Report: Former Bush Adviser Senor ‘Seriously Considering’ Senate Run


There’s more evidence that Dan Senor may be planning a U.S. Senate bid from New York this year.

The New York Times reports that the neoconservative and former top spokesman for the Coalition Provisional Authority in Iraq has been urged to run by a slew of top Republicans — including Rudy Giuliani, Sen. John Cornyn (R-TX), who chairs the NRSC, Michael Long, the influential leader of New York’s Conservative Party, and Ed Cox, the chair of the state GOP — and that Senor is “seriously considering” doing so.TPMmuckraker and the New York Post first reported last month that Senor was mulling a challenge to Sen. Kirsten Gillibrand (D-NY). Gillibrand was appointed last year by Governor David Paterson, and her strength in a statewide race is untested.

A Gillibrand spokesman told Politico this morning: “There will be plenty of time to talk in-depth about Senor’s role as George Bush’s chief spin doctor in Iraq if he ever makes it past a competitive Republican primary.”

According to Long, Senor said he has also been “brainstorming” with John McLaughlin, a prominent Republican consultant.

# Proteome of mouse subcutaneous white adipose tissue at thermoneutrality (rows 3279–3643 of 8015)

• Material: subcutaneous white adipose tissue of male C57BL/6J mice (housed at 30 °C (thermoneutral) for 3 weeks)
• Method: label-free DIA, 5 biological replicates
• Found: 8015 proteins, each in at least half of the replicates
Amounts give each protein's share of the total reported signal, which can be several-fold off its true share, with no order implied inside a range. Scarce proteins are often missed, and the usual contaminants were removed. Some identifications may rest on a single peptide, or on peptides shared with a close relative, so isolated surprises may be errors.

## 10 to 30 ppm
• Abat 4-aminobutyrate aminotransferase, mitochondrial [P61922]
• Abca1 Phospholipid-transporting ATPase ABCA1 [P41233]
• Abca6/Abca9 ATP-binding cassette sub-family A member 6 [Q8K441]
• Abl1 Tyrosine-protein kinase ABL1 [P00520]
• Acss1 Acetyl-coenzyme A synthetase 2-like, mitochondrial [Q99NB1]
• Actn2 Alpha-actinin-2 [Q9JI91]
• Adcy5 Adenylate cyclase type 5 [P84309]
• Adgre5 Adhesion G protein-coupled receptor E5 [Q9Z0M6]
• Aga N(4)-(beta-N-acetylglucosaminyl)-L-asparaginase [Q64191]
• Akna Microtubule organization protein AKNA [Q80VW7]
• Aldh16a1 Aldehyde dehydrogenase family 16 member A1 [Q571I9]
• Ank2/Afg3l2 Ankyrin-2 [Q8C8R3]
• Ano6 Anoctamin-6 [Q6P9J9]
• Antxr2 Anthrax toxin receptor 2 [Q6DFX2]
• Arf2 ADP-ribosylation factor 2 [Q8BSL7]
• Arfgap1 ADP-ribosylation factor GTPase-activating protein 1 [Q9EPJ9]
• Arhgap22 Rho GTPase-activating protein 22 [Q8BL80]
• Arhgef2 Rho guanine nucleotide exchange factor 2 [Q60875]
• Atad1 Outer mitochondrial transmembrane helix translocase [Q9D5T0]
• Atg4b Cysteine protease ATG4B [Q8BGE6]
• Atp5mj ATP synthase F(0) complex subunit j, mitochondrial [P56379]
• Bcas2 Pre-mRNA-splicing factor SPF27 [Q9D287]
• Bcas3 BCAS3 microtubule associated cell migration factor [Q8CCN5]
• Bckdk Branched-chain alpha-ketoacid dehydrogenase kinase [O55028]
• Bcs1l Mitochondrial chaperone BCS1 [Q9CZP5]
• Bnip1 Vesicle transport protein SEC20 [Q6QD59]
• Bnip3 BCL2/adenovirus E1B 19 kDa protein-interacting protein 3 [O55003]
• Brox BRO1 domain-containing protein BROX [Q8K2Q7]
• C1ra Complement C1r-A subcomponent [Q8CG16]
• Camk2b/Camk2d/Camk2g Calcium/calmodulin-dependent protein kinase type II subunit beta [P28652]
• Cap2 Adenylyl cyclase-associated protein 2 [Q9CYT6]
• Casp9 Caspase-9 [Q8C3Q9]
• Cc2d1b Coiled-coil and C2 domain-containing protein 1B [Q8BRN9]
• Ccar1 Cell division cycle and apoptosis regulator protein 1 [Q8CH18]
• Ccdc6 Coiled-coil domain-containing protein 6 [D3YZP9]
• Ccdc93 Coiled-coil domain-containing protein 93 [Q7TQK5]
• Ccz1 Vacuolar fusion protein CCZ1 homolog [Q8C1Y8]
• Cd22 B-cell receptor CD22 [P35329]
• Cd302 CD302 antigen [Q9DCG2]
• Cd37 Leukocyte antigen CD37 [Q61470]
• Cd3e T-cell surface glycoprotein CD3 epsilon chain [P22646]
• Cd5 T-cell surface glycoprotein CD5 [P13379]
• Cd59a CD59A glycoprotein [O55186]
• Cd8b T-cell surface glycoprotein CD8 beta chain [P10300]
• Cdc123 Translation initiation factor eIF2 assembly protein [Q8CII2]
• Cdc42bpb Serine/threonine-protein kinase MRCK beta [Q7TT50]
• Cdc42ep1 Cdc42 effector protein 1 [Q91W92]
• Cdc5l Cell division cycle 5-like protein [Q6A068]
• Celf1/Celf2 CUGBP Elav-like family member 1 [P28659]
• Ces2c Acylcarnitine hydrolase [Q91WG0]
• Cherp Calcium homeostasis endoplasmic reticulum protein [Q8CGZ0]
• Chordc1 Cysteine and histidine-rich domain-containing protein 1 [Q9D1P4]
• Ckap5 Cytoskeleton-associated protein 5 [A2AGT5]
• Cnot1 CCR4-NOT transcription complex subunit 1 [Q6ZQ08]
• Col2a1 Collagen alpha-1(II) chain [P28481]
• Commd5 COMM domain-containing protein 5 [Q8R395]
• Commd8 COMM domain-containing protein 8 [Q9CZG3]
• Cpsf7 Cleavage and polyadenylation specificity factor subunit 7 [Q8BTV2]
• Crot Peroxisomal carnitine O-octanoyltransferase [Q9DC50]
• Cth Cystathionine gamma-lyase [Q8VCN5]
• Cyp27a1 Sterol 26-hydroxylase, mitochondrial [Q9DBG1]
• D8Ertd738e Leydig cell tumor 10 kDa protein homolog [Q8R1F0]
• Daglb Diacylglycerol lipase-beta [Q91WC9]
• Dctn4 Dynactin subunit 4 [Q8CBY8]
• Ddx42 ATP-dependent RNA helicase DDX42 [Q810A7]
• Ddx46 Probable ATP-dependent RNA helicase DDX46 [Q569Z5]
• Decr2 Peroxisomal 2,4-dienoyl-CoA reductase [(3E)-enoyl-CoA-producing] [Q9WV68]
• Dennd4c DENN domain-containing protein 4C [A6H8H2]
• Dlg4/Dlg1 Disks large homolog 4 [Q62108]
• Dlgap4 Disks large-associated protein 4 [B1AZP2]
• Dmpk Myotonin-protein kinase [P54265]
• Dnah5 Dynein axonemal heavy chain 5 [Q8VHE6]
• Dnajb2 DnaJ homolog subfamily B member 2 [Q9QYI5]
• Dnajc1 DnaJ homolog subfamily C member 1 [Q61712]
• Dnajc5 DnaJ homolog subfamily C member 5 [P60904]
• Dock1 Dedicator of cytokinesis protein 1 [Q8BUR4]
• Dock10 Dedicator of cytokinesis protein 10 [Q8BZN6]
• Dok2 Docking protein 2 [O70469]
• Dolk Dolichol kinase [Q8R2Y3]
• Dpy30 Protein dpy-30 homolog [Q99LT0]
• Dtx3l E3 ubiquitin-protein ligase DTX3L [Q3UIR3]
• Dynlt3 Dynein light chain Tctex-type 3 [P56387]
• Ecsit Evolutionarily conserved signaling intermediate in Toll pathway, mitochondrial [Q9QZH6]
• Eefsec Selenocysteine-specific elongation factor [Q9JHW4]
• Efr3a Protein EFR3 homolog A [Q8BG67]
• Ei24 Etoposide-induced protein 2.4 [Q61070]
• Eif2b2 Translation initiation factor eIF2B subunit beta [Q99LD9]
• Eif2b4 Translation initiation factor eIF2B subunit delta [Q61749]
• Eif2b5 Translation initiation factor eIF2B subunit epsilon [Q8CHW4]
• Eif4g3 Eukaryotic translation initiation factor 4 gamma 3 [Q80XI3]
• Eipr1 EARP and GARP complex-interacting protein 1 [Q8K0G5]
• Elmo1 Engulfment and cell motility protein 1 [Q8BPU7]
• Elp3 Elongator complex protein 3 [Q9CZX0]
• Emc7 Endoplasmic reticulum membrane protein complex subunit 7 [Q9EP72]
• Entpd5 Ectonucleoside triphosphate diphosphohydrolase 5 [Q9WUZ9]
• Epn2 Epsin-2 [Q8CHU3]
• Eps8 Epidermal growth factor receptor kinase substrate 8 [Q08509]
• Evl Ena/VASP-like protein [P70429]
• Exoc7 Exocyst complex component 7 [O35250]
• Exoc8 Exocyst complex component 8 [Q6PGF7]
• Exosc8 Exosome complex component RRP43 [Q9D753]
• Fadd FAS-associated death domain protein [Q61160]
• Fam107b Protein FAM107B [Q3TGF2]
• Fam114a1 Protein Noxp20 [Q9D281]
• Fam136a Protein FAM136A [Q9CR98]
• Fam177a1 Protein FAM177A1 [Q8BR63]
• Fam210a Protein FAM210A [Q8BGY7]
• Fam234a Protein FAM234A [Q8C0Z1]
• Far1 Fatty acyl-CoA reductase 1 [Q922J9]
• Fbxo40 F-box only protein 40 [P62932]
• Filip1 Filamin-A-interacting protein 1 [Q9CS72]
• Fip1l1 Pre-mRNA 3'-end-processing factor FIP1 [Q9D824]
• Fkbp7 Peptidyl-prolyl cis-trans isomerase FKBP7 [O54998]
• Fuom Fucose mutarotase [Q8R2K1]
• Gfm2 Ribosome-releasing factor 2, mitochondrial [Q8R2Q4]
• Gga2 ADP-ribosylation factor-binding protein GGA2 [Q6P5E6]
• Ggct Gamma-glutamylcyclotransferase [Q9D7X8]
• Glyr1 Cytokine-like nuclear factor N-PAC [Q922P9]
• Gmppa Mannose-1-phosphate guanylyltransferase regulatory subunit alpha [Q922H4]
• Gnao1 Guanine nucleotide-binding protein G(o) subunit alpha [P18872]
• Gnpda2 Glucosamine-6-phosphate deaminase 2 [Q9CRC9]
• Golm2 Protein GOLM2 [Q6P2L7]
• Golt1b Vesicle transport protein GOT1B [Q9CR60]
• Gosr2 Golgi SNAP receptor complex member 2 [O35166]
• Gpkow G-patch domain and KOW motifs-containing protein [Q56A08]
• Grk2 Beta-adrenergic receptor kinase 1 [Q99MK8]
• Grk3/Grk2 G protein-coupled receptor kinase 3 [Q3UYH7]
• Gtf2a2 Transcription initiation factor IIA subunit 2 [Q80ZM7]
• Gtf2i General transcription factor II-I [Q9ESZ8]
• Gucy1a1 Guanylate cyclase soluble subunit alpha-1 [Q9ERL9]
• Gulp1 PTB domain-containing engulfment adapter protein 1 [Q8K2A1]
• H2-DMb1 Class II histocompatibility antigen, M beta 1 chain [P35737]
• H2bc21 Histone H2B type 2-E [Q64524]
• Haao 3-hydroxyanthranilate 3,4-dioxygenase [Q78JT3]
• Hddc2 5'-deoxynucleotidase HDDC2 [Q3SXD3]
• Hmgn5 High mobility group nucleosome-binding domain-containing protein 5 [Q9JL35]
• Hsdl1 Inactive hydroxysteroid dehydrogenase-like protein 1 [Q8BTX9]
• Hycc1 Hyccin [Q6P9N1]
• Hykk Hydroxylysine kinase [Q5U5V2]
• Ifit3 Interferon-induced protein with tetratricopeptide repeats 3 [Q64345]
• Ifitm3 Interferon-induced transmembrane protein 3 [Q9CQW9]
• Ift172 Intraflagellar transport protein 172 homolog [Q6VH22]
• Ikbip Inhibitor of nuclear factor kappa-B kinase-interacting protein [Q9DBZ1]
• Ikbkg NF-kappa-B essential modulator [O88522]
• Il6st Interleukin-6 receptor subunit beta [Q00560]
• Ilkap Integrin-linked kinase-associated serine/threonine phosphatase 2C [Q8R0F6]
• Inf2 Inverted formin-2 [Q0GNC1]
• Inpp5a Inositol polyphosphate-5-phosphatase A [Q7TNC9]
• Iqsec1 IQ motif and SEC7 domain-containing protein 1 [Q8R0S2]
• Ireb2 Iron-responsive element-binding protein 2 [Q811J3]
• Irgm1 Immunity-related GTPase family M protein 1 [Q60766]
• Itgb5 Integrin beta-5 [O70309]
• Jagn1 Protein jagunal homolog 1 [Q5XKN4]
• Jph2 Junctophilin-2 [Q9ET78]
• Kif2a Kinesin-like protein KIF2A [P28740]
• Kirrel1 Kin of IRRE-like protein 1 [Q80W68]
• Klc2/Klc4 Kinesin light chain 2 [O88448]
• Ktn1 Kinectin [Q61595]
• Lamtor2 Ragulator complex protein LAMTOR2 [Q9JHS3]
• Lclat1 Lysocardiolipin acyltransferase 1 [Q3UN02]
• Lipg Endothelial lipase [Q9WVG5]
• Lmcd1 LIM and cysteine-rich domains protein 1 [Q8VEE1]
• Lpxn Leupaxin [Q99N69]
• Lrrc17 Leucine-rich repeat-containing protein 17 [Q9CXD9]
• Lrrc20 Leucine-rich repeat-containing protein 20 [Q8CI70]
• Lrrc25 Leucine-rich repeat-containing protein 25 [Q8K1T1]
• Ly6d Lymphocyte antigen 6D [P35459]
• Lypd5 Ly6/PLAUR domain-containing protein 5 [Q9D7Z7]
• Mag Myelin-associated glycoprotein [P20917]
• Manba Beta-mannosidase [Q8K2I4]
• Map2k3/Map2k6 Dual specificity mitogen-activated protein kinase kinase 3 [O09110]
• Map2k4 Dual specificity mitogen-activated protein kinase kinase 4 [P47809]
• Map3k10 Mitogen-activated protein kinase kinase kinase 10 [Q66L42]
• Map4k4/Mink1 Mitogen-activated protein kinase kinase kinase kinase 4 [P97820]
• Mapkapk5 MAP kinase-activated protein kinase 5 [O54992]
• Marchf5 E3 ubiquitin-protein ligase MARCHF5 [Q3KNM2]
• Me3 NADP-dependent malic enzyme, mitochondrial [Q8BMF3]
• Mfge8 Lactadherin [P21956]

Senor, who is married to CNN host Campbell Brown, currently works for a private equity firm in Manhattan. He recently co-wrote a book on Israel’s economy. He’s on the board of the Foreign Policy Initiative, a neo-conservative project founded by Bill Kristol, and he recently appeared on a conference call for reporters organized by the RNC, about President Obama’s Afghanistan policy. Senor declined to be interviewed by the Times.

Neither of the two other men who have announced that they will seek the GOP nomination is considered a formidable candidate. They are Bruce Blakeman, who last year dropped out of the New York mayoral race, and David Malpass, a former Bear Stearns economist who worked in the Reagan administration.

Cornyn told reporters Monday that the party has a “hole in our dance card,” in New York. “There’s a number of names that have been bubbling up,” he said. “I think we will have a significant candidate, a substantial candidate to run against Kristen Gillibrand in New York.”

The Times reports:

Mr. Cox, the Republican state chairman, attended a speech that Mr. Senor gave at the Council on Foreign Relations several months ago, and afterward encouraged Mr. Senor to enter the Republican primary, said a person familiar with the conversation. Mr. Senor expressed interest, and since then, the two have spoken frequently by telephone about the race.

Last month, Cox told TPMmuckraker on background that he had not spoken to Senor and had no information about his possible Senate bid. Cox did not immediately respond to a request for comment on the discrepancy.

Additional reporting by Christina Bellantoni